HB 1061 will improve services for foster care youth with disabilities who are transitioning to adulthood by planning with the help of Developmental Disability Administration staff to identify services they can access to avoid being discharged into homelessness or inappropriately placed in hospitals.

Shown from behind, a corrections officer guides a handcuffed incarcerated person by his arm through a hallway where a cell door can be seen.

Juvenile Justice and Corrections

HB 1186, will establish a community transition services program that would allow qualifying individuals serving sentences for crimes committed when they were juveniles to serve a portion of their sentence in the community under close DCYF supervision. This will help young people transition back into the community and help prevent recidivism.

SB 5304 will provide a “warm handoff” when someone leaves custody and rejoins their community by allowing them to be covered by Medicaid upon their release from incarceration or confinement, and HB 1348 will prevent the state from suspending a person’s Medicaid enrollment for the first 29 days they are incarcerated, allowing those who are jailed for a short time to continue to have uninterrupted medical coverage after release.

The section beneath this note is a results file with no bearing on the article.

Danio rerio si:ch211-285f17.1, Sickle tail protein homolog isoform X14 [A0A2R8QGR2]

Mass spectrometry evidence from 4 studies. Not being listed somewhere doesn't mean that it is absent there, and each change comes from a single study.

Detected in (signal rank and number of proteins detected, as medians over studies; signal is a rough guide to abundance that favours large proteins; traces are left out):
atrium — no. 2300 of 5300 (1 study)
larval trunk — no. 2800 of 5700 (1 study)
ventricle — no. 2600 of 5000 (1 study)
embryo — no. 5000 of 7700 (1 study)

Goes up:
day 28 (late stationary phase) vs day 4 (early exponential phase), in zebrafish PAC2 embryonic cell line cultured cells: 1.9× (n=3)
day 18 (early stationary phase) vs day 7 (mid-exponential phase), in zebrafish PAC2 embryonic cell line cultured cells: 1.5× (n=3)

HB 1044 will permit the Department of Corrections (DOC) to offer postsecondary education certificate and degree programs to those who are incarcerated. It will also require the DOC to establish a process to identify, assess and accommodate those with learning disabilities, traumatic brain injuries, and cognitive impairments. Correctional education programs promote literacy skills, improve job prospects, and uphold public safety by reducing recidivism.


The bills I’ve listed here today represent just a fraction of the many important bills being passed this year, so keep an eye out on social media for updates on the governor’s bill signings in the following weeks.


Graphic from the Washington COVID-19 Relief Fund. The COVID-19 Immigrant Relief Fund is open again! Apply by May 15 to get $1000 Call 1-844-724-3737.

Washington COVID-19 Immigrant Relief Fund

If you’re an immigrant experiencing hard times because of COVID-19, and you aren’t eligible for federal financial relief or unemployment insurance, this fund is for you. Applications opened once again today, and will remain open from April 21 to May 21 on a first-come-first-served basis, prioritizing those in greatest need.